Nina Baxley: Appalachian Trail Thru-Hiker
October 19, 2000
Rockfish Gap, Virginia
Miles Hiked: 1,326.2
Miles Remaining: 840.9
It was early evening, and I was just beginning to hike mile 22 of a 22-mile day. My body, as usual, was complaining.
Somewhere around the 1,000-mile mark, my body somehow decided that it just wasn't going to put forth the effort anymore. It was like hitting a wall, and it's a wall I've kept hitting ever since. As I struggled through that last mile, I was well aware of my aches and pains. My soles had that familiar beaten-with-a stick feeling, and my sprained right ankle felt weak and wobbly. My left knee, which had been injured in 1998, was aching, and I was concerned that I had injured it again. My pack dug into my shoulders, making my arms feel numb. My legs felt like they were on fire (poison ivyagain!). I stopped numerous times to catch my breath, concerned at how tired I felt, amazed that I could feel so exhausted and still walk so many miles each day.
And still I walkedgingerly and with care, watching for loose rocks half-hidden under Shenandoah's thick, brilliant carpet of leaves. The day, clear and cloudless, had already begun to fade. The AT, which had been heavily populated with day hikers and tourists just hours before, seemed deserted now. I heard only the sound of my boots crunching down on the leaf-covered trail as I hiked. I felt like I had the whole trail to myself.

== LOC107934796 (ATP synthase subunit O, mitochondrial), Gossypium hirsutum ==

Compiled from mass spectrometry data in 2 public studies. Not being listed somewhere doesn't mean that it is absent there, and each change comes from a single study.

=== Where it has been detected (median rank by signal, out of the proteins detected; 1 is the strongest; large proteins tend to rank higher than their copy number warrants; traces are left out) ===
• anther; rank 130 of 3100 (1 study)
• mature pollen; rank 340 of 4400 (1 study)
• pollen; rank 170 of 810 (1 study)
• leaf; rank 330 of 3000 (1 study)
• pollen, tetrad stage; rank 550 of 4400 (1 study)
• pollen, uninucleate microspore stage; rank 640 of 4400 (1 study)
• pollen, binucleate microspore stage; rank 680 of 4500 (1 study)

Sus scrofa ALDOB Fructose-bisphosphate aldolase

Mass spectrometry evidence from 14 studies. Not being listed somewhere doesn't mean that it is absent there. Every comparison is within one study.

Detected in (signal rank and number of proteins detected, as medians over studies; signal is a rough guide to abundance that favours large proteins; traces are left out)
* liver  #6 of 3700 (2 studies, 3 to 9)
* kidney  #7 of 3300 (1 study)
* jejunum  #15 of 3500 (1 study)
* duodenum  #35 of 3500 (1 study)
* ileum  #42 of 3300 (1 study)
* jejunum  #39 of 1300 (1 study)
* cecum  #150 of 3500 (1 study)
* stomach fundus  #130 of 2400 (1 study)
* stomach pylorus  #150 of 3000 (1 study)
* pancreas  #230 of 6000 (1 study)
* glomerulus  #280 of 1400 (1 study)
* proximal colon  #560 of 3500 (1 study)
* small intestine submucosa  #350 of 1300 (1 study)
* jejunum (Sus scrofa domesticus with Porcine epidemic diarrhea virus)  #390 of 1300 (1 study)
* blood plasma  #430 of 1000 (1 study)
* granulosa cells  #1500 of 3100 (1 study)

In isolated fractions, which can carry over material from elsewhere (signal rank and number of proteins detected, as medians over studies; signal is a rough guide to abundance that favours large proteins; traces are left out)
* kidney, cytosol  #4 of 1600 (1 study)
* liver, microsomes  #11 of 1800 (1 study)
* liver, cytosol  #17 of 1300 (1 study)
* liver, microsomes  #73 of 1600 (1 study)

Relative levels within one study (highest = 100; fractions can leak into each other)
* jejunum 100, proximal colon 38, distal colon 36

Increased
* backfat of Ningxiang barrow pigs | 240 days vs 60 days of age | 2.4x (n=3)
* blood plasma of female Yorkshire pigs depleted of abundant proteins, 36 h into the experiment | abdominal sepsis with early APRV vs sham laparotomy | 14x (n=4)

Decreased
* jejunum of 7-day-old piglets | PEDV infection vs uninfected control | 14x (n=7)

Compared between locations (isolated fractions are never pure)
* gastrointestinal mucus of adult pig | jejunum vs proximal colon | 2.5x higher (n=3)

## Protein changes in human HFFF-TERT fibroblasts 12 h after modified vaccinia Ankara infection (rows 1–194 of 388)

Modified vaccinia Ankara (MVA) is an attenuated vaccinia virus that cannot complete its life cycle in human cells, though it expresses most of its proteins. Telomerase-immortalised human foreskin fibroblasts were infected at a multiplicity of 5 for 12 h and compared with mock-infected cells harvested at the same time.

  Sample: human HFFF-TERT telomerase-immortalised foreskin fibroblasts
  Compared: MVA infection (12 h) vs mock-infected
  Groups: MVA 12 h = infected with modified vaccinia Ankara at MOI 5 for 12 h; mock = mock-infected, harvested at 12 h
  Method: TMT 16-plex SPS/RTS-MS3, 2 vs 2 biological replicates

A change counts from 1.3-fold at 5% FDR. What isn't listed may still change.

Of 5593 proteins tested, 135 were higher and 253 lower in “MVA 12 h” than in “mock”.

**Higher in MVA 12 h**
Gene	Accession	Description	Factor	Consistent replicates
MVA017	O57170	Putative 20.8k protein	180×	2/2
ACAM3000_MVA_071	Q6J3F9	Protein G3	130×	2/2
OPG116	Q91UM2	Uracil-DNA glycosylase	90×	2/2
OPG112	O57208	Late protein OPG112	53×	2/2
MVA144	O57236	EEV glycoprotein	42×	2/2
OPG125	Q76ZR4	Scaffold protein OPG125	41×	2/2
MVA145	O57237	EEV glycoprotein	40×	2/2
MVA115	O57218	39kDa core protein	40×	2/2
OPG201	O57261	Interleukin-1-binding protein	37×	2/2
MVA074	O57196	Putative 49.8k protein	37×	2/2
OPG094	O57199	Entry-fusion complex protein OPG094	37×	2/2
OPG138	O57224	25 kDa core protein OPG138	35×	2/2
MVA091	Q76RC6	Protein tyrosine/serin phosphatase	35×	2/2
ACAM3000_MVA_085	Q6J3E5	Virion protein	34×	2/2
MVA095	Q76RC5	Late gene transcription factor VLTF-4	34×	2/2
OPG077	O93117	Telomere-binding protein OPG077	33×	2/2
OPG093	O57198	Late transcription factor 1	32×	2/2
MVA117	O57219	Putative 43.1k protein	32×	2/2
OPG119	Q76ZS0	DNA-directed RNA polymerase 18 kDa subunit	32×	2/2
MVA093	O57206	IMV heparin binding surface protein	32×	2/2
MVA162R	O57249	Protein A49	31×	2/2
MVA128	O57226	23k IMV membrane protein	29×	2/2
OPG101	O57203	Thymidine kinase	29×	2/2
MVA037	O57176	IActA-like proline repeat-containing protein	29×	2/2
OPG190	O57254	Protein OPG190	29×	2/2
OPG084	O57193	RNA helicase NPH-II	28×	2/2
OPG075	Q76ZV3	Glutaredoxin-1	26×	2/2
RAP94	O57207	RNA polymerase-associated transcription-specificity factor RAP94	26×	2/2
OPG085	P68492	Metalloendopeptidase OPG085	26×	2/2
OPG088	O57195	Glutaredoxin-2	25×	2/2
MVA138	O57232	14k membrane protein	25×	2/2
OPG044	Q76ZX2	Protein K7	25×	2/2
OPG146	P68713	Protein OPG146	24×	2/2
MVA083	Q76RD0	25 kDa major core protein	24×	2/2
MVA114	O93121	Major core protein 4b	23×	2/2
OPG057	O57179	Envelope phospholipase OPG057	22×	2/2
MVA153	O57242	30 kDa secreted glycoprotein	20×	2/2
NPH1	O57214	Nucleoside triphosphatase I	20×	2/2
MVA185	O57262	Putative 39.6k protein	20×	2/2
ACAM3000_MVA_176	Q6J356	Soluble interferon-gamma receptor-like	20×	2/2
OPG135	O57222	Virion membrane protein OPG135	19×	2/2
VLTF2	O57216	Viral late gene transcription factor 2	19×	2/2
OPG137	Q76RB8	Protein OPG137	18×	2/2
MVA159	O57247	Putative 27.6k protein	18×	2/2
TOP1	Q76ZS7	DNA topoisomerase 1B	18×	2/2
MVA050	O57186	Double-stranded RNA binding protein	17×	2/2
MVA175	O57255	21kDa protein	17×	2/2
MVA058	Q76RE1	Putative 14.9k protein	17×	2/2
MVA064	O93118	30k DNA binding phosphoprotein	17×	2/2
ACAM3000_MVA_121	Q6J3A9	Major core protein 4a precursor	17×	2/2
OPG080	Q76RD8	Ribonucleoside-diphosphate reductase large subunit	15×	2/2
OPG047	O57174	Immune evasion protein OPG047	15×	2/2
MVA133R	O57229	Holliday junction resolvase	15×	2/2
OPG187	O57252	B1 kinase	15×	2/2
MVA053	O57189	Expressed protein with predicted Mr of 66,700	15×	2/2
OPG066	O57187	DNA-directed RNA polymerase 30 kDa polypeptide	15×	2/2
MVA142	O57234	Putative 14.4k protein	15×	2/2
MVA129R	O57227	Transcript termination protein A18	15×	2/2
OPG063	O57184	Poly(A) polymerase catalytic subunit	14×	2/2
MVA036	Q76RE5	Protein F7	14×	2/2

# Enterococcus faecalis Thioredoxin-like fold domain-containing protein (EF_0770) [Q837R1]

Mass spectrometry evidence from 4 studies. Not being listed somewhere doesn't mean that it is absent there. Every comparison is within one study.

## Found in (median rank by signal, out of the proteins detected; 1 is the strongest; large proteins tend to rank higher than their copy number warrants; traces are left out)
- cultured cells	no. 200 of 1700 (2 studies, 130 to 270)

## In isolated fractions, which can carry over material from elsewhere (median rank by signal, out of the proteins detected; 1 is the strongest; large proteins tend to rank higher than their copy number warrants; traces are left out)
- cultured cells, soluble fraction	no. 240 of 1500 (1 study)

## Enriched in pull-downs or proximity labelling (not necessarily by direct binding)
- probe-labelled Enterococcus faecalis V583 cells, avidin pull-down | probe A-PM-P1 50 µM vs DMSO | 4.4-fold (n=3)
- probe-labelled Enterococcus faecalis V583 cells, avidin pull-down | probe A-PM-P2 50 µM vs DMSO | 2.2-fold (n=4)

I stopped occasionally to catch my breath and look ahead of me, across the valley and to the mountains beyond. It was like looking into the face of a cherished friend. Nearly ten years had passed since I'd last gazed across the landscape of Shenandoah National Park, but I recognized the beauty of this land that had first drawn me to Virginia for college. I discovered my love for hiking in Colorado, but it was in Shenandoah and the surrounding areas that I indulged it. [MORE. . .]
Details mentioned in this article were accurate at the time of publication